Phil Spector, mixing as we know it…

The mixing techniques that we all know or that we’re still learning about, for the most part Phil Spector was responsible of creating them. Today, many producers are still taking as an example many of Spector’s mixing techniques that were used in “Wall of Sound”, which producers still believe that is one of the best example of what a good mix in recording. Many of the productions that we hear today are using many of this techniques without us noticed it. Phil Spector’s techniques might means more work into a production, but the end results it might be worth.

I didn’t really know that much about Phil Spector until now, and honestly, knowing Phil Spector’s discography and having the chance to listen into some of his work is amazing. While listening to his production I can see why Phil Spector is one of the pioneer of what we know about mixing techniques today.

I had the chance to listening several songs before and after Spector’s incursions into music, and let me tell you, there are some very noticeable differences. Songs like “Folsom Prison Blues” or “Why Do Fools Fall in Love” are great, but when we listen to “Proud Mary” or “Unchained Melody” and compared the mix with these other two songs, we can hear huge differences. Phil Spector not only had the talent, but also had a creativity out of this world when all come down into mixing a track.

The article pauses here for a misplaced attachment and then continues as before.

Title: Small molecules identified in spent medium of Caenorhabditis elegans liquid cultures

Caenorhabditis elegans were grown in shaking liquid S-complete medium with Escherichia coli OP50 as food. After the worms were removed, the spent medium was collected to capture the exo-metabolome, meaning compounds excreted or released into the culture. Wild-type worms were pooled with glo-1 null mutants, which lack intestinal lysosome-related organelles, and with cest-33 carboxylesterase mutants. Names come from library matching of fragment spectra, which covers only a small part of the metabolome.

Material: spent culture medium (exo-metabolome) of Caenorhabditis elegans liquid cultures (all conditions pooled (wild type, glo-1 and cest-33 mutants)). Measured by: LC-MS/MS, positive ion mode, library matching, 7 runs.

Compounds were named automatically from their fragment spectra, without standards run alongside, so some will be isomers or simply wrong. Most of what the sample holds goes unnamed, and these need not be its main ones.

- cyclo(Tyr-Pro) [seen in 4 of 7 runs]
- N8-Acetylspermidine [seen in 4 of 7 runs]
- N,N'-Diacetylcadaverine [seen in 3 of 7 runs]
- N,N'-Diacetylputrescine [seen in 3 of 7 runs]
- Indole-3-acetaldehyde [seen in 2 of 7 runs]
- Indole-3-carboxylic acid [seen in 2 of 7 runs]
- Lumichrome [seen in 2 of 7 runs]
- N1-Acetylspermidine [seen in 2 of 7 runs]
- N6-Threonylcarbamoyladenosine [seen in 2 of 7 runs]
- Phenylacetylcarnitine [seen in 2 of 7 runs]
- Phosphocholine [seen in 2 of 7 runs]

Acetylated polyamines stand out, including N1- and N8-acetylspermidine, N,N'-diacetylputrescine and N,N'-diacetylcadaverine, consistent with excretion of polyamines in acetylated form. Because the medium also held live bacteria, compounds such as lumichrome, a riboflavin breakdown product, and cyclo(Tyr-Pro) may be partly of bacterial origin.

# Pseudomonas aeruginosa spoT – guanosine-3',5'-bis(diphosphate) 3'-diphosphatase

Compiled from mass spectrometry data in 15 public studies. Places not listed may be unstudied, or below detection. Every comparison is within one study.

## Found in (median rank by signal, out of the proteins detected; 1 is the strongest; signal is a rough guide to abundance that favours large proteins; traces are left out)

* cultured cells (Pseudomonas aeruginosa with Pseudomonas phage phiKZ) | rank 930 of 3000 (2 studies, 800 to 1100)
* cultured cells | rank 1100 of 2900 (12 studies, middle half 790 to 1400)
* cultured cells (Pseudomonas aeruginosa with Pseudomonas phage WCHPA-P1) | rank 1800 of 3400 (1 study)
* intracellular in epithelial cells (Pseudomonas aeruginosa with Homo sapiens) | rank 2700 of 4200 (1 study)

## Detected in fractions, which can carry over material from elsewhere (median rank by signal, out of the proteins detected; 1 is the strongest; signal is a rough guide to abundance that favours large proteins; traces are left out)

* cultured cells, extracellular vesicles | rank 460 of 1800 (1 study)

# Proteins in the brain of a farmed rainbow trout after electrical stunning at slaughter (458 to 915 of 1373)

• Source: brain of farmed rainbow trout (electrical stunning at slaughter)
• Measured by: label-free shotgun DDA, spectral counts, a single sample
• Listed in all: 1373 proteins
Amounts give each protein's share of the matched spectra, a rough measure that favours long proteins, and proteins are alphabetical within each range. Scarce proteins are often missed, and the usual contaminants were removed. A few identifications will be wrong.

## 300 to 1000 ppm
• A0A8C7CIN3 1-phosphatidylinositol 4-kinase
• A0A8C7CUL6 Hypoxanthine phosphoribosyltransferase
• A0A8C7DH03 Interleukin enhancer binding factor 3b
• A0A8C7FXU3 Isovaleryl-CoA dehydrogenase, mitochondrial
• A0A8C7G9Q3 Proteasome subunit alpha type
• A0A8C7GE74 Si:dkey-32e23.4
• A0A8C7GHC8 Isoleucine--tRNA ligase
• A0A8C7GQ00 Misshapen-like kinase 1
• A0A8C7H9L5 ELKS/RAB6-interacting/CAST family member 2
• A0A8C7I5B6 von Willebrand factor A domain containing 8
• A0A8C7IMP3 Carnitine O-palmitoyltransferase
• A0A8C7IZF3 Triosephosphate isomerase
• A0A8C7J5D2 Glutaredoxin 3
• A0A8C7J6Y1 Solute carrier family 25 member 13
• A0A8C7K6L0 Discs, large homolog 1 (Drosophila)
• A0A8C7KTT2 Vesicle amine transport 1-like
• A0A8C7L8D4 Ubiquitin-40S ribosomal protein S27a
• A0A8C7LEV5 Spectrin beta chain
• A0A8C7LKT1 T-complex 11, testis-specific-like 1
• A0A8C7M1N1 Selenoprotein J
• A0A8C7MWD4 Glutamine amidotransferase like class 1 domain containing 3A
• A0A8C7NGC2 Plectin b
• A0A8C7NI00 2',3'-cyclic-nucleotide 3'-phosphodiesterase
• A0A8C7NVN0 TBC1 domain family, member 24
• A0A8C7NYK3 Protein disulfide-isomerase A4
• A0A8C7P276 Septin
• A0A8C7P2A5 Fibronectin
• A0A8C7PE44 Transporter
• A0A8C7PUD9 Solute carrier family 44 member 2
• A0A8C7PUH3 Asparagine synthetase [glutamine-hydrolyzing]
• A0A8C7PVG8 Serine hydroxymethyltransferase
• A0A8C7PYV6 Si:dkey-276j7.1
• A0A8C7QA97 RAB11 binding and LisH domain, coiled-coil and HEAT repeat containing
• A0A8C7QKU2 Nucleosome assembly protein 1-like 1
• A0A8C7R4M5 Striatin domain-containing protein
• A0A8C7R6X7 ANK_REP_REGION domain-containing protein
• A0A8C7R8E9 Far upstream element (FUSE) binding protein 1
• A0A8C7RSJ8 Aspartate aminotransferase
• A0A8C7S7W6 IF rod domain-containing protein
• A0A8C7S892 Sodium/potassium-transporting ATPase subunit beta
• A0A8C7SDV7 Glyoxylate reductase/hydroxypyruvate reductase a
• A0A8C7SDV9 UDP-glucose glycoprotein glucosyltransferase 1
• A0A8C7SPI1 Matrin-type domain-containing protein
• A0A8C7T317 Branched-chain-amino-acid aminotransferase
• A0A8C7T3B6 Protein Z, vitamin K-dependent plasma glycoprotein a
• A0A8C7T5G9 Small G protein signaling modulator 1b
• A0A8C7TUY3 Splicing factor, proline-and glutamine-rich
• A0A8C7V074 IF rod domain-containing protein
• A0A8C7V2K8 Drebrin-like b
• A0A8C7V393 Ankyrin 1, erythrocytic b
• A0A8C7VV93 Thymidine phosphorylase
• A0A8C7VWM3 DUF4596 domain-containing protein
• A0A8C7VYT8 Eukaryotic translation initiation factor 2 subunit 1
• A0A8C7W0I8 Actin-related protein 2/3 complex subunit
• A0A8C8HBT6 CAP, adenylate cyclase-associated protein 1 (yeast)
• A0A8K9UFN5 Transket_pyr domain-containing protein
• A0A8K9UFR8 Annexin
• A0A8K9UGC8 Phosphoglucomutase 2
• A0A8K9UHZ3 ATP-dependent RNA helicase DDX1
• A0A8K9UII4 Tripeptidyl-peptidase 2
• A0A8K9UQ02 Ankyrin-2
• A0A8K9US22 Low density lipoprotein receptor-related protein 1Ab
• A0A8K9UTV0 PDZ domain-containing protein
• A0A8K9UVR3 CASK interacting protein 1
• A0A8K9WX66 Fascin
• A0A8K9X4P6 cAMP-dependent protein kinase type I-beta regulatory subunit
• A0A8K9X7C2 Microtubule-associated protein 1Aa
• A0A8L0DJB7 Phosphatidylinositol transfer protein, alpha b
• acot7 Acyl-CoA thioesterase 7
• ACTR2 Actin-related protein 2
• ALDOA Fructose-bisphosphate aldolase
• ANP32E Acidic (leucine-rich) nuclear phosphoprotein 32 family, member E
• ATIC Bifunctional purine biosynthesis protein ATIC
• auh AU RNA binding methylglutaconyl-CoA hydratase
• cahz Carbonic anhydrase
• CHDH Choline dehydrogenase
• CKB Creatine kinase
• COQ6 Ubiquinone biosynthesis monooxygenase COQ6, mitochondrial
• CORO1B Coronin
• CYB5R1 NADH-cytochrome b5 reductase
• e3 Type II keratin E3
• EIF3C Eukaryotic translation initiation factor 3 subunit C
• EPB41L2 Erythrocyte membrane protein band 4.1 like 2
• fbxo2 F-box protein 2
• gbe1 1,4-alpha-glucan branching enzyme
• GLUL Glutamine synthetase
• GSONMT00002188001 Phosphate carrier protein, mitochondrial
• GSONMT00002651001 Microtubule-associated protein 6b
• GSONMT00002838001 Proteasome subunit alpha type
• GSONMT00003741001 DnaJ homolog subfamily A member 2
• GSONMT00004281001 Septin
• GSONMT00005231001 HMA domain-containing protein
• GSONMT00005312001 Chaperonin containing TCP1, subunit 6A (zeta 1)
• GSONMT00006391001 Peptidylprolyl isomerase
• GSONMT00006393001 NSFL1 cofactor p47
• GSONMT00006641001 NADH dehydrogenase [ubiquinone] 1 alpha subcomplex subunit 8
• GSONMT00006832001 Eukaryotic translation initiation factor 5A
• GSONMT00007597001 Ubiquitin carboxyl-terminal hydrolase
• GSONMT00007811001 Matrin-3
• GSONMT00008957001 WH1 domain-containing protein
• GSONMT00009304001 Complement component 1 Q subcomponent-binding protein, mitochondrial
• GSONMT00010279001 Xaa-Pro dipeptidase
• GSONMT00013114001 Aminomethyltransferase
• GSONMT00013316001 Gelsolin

In order to be at the level of quality of Spector’s mixing style, there has to be a lot of hard work put into it. Is necessary to sit down and listening our tracks for hours over and over, tweaked, panning it, and if necessary, re-do it all over again from the scratch. Also, I’m pretty sure that Phil Spector had a couple of peers to whom he would present his work to in order to get some feedback where he could work on.

Back in Spector’s days, all of the recordings were done on a 3-track machine, so the mixed were created mono. In other words, Spector’s mixing style was not meant to be in stereo; amazing.  Many producers wanted a presence of each individual instrument, but Spector didn’t wanted to be this way, he wanted every instrument blended together in only one mix.

Spector’s mixing ideas and techniques might not be everybody’s favorite. Honestly, who wants to do a session to record all the instruments in one track and do the same with vocals? Me personally, I might not do it, but Spector’s shows us that it worked.

The contribution made by Phil Spector into the music industry will always prevail. His mixing techniques and styles are probably the foundation of what we know as modern mixing today.

Thanks for reading. 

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